Nine Mile Creek Aqueduct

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Nine Mile Creek Aqueduct
Camillus-aqueduct1.JPG
Nine Mile Creek running beneath aqueduct, prior to its 2009 restoration
Nine Mile Creek Aqueduct is located in New York
Nine Mile Creek Aqueduct
Nine Mile Creek Aqueduct is located in the US
Nine Mile Creek Aqueduct
Nearest cityCamillus, New York
Coordinates43°3′31.94″N 76°17′9.46″W / 43.0588722°N 76.2859611°W / 43.0588722; -76.2859611Coordinates: 43°3′31.94″N 76°17′9.46″W / 43.0588722°N 76.2859611°W / 43.0588722; -76.2859611
Area1 acre (0.40 ha)
Built1841 (1841)
ArchitectFrederick C. Mills
NRHP reference #76001256[1]
Added to NRHPMay 17, 1976

Nine Mile Creek Aqueduct is a restored stone and wood aqueduct of the Erie Canal over Nine Mile Creek in Camillus, New York, United States. It was built in 1841 and was listed on the National Register of Historic Places in 1976.[1]

The towpath part of the structure has four arches of 30 feet (9.1 m) each. The structure was built of stone joined by a marine cement that was relatively new at the time, but which has endured well.[2]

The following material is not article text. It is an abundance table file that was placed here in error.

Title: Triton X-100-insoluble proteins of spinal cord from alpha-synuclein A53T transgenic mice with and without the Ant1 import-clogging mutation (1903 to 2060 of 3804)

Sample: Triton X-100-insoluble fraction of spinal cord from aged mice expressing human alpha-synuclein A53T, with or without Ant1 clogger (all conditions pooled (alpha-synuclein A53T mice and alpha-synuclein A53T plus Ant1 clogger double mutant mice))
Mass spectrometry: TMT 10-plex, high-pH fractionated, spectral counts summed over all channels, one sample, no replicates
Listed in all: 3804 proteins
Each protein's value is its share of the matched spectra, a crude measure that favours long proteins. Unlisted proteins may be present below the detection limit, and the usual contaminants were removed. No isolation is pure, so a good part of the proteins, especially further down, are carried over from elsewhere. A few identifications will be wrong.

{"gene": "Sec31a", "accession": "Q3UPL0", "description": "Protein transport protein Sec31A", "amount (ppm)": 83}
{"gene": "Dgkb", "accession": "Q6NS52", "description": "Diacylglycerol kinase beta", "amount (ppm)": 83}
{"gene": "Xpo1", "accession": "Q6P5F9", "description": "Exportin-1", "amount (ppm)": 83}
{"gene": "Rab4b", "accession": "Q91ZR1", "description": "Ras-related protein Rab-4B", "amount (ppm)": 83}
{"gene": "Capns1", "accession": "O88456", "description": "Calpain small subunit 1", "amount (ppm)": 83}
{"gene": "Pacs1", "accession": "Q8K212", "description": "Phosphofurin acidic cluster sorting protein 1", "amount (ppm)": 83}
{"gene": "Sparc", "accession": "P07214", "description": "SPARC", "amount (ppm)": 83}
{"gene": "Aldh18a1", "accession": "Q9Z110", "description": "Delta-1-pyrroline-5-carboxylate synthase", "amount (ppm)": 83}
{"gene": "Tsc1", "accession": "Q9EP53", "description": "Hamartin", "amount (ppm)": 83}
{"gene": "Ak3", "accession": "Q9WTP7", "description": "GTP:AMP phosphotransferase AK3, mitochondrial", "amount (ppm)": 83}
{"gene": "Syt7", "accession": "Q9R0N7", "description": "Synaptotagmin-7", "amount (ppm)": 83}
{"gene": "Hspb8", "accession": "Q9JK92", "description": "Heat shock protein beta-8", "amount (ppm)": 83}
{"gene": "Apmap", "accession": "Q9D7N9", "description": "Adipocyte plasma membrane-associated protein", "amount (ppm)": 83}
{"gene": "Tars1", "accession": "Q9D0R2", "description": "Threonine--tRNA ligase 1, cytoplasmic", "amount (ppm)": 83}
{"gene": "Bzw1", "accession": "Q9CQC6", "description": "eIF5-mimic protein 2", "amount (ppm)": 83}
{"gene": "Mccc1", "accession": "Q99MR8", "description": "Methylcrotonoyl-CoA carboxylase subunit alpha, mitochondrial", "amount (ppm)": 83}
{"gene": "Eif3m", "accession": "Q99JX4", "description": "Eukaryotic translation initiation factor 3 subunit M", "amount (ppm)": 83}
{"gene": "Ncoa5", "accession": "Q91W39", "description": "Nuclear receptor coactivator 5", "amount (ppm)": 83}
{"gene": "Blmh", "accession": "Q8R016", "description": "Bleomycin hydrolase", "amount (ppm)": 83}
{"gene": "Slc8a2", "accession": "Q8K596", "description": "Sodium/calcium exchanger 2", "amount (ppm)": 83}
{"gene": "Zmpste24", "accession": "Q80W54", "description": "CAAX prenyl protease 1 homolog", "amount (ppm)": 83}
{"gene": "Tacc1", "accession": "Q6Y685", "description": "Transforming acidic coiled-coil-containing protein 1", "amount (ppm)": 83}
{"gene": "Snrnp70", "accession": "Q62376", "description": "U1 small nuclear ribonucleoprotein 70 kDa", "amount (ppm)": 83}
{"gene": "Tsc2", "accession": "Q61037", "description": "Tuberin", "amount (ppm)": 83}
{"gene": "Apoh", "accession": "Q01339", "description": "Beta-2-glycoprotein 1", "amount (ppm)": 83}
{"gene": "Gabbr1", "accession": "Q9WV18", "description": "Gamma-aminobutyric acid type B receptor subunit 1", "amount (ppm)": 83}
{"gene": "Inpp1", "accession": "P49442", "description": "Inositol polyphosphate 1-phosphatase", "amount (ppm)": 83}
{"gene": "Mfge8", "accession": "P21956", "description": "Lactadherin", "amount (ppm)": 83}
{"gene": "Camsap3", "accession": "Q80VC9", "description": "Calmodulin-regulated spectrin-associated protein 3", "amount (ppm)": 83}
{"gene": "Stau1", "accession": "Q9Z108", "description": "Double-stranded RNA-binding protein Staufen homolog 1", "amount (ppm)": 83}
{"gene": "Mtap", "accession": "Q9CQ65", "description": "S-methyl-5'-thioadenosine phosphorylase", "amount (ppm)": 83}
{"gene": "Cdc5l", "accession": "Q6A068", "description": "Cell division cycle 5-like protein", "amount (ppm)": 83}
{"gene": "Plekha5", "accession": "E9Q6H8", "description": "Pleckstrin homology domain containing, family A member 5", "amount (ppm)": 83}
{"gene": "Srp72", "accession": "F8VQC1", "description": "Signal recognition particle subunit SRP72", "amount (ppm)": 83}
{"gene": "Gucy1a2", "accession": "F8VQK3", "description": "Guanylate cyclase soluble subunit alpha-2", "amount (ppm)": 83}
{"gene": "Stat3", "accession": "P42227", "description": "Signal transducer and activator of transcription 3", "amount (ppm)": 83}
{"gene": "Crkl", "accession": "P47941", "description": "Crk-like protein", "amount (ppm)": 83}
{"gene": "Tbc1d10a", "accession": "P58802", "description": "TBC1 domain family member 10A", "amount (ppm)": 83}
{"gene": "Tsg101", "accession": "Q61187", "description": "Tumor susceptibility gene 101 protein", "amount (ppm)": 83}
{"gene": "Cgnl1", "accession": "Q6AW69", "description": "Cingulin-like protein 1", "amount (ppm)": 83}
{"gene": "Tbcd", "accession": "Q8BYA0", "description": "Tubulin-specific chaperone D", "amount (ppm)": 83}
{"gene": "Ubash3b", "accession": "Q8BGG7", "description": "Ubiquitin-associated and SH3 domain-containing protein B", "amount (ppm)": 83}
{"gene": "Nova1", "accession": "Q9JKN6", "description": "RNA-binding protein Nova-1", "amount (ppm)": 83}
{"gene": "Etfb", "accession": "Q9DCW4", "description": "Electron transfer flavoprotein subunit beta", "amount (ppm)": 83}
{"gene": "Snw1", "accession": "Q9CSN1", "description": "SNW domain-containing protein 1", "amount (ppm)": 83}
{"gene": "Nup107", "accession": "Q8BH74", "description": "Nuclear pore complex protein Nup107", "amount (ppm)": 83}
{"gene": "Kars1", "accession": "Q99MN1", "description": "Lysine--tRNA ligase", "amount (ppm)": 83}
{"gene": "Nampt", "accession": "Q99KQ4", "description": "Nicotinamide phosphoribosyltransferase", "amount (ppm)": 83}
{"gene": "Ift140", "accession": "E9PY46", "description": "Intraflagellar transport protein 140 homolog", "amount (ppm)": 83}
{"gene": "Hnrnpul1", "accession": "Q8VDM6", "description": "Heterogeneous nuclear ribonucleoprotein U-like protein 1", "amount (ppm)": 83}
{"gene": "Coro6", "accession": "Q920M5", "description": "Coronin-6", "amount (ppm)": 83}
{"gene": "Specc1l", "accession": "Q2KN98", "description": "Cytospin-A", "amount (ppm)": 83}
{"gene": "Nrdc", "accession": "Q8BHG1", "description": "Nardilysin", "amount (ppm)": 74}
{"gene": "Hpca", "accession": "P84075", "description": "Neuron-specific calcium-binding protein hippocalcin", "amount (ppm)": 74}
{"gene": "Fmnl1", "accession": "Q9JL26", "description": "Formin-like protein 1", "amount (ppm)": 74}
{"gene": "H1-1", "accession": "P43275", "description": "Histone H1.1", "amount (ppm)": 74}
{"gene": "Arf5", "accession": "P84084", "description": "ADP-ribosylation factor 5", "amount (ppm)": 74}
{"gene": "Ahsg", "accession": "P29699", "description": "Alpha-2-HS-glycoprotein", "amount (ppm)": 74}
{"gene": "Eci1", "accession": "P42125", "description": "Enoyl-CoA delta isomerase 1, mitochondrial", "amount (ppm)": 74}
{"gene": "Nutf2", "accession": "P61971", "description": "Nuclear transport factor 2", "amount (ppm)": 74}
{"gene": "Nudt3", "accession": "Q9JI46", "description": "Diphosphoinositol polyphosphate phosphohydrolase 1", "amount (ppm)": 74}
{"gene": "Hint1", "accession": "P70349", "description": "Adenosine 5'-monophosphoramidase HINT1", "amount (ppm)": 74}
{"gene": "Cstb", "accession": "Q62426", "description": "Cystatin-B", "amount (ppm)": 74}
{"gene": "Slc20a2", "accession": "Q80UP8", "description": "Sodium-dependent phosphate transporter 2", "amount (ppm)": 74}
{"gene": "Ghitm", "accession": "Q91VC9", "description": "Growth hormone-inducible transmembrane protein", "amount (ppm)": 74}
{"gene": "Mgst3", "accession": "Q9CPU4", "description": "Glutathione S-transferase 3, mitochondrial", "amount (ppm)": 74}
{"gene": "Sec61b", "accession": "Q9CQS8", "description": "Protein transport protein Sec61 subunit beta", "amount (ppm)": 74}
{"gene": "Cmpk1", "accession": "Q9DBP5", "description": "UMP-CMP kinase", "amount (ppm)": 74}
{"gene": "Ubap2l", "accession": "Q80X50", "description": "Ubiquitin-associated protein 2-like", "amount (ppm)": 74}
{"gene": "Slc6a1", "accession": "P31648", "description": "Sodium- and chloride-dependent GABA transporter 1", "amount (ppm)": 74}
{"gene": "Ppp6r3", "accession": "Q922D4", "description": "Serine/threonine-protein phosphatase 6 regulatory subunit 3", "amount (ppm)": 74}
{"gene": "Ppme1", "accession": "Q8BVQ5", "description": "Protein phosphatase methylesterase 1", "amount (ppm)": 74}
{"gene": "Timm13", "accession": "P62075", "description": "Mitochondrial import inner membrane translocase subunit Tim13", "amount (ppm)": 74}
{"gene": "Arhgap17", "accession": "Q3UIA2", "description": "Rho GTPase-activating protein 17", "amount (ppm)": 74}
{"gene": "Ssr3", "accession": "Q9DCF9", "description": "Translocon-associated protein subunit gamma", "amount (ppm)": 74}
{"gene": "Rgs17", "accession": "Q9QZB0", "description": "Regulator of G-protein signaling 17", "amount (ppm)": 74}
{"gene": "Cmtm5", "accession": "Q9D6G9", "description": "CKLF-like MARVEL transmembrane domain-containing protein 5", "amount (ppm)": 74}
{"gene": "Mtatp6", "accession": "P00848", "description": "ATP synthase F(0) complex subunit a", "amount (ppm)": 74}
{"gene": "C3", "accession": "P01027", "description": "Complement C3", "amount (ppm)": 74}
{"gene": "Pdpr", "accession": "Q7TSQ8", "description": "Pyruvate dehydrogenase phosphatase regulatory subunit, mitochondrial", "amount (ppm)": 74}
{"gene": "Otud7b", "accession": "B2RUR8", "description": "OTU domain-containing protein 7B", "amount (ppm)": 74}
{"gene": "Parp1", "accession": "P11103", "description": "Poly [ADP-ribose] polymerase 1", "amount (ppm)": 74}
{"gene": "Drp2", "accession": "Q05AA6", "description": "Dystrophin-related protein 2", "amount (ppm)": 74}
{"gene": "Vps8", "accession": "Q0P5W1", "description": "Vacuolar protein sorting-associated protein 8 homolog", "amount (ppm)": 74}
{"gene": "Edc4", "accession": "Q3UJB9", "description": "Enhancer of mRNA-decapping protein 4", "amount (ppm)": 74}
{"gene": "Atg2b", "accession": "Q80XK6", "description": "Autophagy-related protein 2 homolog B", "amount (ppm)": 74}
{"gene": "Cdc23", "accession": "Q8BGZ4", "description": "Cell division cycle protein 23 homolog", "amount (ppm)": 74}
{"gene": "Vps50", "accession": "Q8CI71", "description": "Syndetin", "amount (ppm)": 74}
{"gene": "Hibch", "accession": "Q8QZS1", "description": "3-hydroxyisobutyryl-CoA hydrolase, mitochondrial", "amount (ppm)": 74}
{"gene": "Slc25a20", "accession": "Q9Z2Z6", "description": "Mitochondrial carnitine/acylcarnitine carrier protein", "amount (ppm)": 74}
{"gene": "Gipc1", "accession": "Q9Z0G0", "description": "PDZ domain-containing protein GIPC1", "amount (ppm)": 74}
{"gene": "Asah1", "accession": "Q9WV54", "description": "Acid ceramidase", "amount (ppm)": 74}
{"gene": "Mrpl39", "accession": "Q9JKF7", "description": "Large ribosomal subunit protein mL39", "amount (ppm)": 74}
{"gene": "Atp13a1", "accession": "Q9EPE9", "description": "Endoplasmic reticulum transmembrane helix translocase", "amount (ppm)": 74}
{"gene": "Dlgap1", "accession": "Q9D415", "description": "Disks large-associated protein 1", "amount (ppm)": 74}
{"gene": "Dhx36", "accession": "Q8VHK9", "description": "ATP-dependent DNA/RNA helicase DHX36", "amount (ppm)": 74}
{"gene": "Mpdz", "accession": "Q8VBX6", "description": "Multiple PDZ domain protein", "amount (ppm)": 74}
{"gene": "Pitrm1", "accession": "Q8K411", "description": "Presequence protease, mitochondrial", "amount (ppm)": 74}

The aqueduct is within the Camillus Erie Canal Park. Restoration work began in 2008 on the wooden bottom and sides of the aqueduct, enabling it to carry water again, and enabling reconnection of the two one-mile (1.6 km) segments of the Erie Canal on either side.

In August 2009, boats traversed the restored aqueduct for the first time since 1917.[3]

It is located off Thompson Road in Camillus, about one mile east from Sim's Store. It is a few hundred yards' walking distance from a small parking area on Thompson Road.

References[edit]

  1. ^ a b National Park Service (2010-07-09). "National Register Information System". National Register of Historic Places. National Park Service.
  2. ^ "Cultural Resource Information System (CRIS)" (Searchable database). New York State Office of Parks, Recreation and Historic Preservation. Retrieved 2016-08-01. Note: This includes Raymond W. Smith (February 1976). "National Register of Historic Places Registration Form: Nine Mile Creek Aqueduct" (PDF). Retrieved 2016-08-01. and Accompanying photographs
  3. ^ "Camillus Erie Canal Park". Camillus Erie Canal Park. August 2009.

External links[edit]